Salt Tectonics and Its Effect on Sediment Structure and Gas Hydrate Occurrence in the Northwestern Gulf of Mexico from 2-D Multichannel Seismic Data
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This study was undertaken to investigate mobile salt and its effect on fault structures and gas hydrate occurrence in the northwestern Gulf of Mexico. Industry 2-D multichannel seismic data were used to investigate the effects of the salt within an area of 7,577 mi^2 (19,825 km^2) on the Texas continental slope in the northwestern Gulf of Mexico. The western half of the study area is characterized by a thick sedimentary wedge and isolated salt diapirs whereas the eastern half is characterized by a massive and nearly continuous salt sheet topped by a thin sedimentary section. This difference in salt characteristics marks the edge of the continuous salt sheets of the central Gulf of Mexico and is likely a result of westward decline of original salt volume. Beneath the sedimentary wedge in the western part of the survey, an anomalous sedimentary package was found, that is described here as the diapiric, gassy sediment package (DGSP). The DGSP is highly folded at the top and is marked by tall, diapiric features. It may be either deformed shale or the toe of a complex thrust zone detaching the sedimentary wedge from deeper layers. The dataset was searched for the occurrence of bottom simulating reflectors (BSRs), as they are widely accepted as a geophysical indicator of gas trapped beneath gas hydrate deposits, which are known to occur farther east in the Gulf. Although, many seismic signatures were found that suggest widespread occurrence of gas within the upper sediment column, few BSRs were found. Even considering non-traditional definitions of BSRs, only a few occurrences of patchy and isolated BSRs features were identified. The lack of traditional BSRs is likely the result of geologic conditions that make it difficult to recognize gas hydrate deposits. These factors include: (1) unfavorable layer geometries, (2) flow of warm brines from depth, (3) elevated geotherms due to the thermogenic properties of salt and its varying thickness, and (4) widespread low porosity and permeability sediments within the gas hydrate stability zone.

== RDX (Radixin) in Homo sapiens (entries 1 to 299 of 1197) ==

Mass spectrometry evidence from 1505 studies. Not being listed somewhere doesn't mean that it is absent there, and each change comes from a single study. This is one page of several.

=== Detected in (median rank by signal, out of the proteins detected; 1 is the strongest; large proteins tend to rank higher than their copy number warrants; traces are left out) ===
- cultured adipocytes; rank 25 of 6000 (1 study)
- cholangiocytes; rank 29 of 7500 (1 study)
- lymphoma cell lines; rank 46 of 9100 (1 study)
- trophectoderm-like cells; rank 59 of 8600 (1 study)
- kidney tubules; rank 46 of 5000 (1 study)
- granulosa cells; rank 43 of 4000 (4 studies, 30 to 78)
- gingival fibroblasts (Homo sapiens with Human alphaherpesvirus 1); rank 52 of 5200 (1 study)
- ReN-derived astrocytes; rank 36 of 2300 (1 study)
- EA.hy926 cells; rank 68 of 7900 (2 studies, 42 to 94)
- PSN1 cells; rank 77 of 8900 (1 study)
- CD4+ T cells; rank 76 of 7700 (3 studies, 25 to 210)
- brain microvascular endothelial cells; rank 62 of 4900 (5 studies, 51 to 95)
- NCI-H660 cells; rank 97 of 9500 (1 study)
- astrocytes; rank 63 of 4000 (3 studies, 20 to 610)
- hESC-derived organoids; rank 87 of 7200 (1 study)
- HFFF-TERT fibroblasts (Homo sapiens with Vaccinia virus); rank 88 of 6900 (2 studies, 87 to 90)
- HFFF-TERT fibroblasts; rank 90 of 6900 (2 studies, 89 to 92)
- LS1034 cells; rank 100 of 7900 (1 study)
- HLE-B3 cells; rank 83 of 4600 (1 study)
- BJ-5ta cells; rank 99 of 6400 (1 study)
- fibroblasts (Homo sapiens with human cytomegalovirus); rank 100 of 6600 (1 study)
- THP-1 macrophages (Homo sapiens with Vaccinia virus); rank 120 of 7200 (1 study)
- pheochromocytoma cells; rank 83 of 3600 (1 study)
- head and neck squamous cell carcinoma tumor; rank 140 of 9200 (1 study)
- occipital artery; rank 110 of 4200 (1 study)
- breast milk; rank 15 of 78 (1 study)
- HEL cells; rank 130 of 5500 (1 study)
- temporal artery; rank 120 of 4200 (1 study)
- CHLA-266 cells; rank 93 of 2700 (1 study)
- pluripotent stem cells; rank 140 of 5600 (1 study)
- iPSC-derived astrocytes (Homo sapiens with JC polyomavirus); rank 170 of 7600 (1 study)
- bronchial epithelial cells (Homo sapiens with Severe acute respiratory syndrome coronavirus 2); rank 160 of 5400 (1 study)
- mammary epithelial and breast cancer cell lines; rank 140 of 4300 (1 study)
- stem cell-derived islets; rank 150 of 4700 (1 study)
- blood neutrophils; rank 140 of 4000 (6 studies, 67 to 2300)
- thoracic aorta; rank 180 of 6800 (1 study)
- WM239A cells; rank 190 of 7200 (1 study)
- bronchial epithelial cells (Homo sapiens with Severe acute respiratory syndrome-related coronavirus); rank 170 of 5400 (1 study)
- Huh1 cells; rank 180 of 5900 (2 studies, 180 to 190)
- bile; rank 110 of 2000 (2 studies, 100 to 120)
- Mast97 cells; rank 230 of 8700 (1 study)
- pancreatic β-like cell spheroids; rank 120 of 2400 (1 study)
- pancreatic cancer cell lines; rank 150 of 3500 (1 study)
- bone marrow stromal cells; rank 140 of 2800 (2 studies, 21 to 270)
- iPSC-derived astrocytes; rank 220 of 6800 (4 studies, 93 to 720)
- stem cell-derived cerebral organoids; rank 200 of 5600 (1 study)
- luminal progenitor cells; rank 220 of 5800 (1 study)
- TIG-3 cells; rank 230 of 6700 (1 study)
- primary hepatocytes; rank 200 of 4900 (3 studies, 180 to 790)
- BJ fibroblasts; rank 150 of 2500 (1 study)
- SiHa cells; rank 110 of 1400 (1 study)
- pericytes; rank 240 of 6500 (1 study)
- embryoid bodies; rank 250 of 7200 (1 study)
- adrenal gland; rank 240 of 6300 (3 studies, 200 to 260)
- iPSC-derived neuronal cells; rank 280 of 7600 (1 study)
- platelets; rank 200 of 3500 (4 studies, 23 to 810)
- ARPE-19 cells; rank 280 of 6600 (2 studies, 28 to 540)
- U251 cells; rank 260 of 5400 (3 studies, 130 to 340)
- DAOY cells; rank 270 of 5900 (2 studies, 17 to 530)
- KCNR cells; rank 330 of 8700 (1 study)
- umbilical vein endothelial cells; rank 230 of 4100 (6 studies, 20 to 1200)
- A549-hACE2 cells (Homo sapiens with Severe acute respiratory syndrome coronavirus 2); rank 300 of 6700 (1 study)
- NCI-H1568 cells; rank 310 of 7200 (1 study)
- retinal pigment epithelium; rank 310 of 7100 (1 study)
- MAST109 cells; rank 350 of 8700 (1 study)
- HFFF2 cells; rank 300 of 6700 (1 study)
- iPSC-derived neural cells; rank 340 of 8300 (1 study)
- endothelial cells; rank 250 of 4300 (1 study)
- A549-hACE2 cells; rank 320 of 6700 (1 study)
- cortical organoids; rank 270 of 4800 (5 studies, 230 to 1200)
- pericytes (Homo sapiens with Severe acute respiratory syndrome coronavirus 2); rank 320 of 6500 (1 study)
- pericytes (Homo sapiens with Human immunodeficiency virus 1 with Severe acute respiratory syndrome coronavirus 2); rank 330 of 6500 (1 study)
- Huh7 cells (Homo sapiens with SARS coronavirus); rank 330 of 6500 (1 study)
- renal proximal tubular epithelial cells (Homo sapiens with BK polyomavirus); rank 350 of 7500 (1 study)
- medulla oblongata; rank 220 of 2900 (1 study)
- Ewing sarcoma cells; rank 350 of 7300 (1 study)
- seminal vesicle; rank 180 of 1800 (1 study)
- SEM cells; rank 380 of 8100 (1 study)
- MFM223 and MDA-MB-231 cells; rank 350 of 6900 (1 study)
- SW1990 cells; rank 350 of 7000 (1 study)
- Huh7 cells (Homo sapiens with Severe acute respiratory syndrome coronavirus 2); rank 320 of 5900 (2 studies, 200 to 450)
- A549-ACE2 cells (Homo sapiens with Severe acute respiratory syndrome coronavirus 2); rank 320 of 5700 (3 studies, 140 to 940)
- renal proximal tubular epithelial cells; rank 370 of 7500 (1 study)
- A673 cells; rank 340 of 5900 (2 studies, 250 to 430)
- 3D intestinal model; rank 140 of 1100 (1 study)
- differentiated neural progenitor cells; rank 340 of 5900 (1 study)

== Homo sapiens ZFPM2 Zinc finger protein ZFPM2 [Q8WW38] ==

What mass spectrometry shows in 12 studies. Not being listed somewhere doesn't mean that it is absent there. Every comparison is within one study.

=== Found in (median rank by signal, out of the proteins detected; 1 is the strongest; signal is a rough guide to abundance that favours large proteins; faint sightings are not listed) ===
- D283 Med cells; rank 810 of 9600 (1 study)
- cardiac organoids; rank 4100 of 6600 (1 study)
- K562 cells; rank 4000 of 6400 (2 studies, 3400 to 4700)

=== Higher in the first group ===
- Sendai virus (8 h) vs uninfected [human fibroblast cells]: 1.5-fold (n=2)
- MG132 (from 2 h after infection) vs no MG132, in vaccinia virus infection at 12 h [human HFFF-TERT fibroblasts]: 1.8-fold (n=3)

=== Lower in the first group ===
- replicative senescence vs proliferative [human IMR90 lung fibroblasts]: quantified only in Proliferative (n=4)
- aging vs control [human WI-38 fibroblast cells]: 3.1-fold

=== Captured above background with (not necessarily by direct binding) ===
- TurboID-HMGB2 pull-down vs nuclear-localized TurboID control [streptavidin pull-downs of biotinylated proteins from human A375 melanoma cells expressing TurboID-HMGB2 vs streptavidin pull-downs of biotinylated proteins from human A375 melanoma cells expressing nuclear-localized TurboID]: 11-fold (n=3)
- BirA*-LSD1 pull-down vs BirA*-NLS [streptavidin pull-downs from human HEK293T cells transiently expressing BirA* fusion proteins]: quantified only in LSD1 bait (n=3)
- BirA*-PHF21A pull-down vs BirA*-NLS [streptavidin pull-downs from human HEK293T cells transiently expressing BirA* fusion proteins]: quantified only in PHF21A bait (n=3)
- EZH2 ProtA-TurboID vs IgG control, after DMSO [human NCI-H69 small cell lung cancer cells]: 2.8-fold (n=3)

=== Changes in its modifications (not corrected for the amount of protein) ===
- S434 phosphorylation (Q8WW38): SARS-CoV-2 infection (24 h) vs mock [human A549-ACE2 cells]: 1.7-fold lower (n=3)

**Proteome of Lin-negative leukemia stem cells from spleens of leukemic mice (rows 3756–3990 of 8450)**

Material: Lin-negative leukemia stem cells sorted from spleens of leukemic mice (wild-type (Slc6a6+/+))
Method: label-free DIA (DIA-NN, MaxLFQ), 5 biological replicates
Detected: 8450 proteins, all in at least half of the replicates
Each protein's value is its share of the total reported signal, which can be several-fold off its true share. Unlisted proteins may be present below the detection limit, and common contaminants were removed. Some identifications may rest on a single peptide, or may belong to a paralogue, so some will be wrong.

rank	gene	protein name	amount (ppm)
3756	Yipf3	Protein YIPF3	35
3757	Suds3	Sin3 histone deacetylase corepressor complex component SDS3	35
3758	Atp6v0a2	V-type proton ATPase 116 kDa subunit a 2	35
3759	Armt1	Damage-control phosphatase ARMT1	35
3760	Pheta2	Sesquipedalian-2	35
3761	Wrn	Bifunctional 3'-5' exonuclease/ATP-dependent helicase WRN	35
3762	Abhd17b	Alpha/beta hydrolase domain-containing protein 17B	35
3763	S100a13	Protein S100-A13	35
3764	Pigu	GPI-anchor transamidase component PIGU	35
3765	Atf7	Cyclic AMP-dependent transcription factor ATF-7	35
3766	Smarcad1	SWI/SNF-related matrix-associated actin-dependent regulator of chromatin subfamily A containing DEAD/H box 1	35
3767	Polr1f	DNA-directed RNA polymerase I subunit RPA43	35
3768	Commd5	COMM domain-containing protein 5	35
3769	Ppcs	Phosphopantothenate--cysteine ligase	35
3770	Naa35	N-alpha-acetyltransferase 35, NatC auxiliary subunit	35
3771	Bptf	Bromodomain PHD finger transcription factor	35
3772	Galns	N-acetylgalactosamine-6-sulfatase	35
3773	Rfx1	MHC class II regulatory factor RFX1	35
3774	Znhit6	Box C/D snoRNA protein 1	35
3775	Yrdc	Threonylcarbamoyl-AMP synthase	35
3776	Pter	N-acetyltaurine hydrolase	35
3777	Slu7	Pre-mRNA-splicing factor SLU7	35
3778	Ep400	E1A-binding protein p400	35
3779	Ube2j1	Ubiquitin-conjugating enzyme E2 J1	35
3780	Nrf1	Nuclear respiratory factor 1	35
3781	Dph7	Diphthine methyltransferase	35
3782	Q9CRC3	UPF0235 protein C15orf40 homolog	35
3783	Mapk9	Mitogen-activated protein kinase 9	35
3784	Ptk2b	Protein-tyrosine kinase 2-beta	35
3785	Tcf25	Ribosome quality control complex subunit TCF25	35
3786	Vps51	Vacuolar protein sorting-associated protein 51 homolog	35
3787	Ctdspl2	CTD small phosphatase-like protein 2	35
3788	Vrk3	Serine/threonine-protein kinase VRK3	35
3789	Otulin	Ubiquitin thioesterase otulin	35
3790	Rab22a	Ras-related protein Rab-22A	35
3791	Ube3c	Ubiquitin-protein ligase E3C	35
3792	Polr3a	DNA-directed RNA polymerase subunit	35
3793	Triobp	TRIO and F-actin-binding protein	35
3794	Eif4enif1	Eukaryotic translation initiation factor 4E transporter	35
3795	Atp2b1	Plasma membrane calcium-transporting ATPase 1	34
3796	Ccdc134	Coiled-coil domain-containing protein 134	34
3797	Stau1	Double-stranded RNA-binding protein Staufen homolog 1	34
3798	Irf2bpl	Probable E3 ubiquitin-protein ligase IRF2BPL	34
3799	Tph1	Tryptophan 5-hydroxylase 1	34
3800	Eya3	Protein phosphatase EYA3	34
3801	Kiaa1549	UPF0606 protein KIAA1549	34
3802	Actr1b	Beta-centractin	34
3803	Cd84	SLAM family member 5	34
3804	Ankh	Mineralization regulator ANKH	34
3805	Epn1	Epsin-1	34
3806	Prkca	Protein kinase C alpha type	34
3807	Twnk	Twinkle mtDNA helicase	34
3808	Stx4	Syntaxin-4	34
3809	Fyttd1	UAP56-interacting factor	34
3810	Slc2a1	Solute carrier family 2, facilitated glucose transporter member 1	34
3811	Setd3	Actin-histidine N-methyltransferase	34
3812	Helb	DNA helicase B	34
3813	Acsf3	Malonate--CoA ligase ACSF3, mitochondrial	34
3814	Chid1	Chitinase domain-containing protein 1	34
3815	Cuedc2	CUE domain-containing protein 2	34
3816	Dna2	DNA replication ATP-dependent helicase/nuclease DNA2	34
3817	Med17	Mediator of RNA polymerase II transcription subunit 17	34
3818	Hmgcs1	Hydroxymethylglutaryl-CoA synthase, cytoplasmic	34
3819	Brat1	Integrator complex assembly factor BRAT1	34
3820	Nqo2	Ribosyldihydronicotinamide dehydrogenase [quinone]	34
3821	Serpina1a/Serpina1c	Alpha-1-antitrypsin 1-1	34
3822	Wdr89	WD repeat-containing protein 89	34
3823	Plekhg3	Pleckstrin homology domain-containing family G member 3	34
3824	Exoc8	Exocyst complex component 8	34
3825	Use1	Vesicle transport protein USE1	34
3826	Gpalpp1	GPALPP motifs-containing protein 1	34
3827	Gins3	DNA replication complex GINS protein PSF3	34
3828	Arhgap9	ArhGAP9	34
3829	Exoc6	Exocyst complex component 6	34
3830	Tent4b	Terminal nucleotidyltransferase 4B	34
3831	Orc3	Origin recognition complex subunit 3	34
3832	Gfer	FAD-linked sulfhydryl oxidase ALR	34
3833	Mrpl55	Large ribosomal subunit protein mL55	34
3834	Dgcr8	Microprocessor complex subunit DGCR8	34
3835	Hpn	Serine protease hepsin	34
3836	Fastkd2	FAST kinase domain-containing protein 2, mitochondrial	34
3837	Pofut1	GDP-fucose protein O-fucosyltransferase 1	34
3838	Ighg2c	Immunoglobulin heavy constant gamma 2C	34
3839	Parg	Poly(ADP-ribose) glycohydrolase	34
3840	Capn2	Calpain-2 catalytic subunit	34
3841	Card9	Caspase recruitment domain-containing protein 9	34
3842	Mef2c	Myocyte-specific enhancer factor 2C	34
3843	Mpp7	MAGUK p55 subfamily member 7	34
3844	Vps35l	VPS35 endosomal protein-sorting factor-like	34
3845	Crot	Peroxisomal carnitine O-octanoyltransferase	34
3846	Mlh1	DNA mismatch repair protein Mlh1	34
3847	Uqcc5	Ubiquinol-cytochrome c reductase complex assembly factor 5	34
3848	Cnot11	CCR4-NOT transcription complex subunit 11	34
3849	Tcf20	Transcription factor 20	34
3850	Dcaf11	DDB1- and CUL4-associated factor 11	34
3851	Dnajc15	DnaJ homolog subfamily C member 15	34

Lewis, Dan'L 1986- (2012). Salt Tectonics and Its Effect on Sediment Structure and Gas Hydrate Occurrence in the Northwestern Gulf of Mexico from 2-D Multichannel Seismic Data. Master's thesis, Texas A&M University. Available electronically from